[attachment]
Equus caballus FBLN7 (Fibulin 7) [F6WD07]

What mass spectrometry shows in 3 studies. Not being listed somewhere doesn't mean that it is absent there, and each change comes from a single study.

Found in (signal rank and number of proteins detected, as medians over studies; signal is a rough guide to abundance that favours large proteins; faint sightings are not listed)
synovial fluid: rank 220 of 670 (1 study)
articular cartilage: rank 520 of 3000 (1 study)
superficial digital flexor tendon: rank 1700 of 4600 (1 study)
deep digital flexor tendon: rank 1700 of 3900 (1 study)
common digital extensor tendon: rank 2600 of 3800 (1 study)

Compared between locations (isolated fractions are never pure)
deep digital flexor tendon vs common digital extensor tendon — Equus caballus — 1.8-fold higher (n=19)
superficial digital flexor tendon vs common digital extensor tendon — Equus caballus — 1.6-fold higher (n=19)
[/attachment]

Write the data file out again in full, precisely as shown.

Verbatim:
Equus caballus FBLN7 (Fibulin 7) [F6WD07]

What mass spectrometry shows in 3 studies. Not being listed somewhere doesn't mean that it is absent there, and each change comes from a single study.

Found in (signal rank and number of proteins detected, as medians over studies; signal is a rough guide to abundance that favours large proteins; faint sightings are not listed)
synovial fluid: rank 220 of 670 (1 study)
articular cartilage: rank 520 of 3000 (1 study)
superficial digital flexor tendon: rank 1700 of 4600 (1 study)
deep digital flexor tendon: rank 1700 of 3900 (1 study)
common digital extensor tendon: rank 2600 of 3800 (1 study)

Compared between locations (isolated fractions are never pure)
deep digital flexor tendon vs common digital extensor tendon — Equus caballus — 1.8-fold higher (n=19)
superficial digital flexor tendon vs common digital extensor tendon — Equus caballus — 1.6-fold higher (n=19)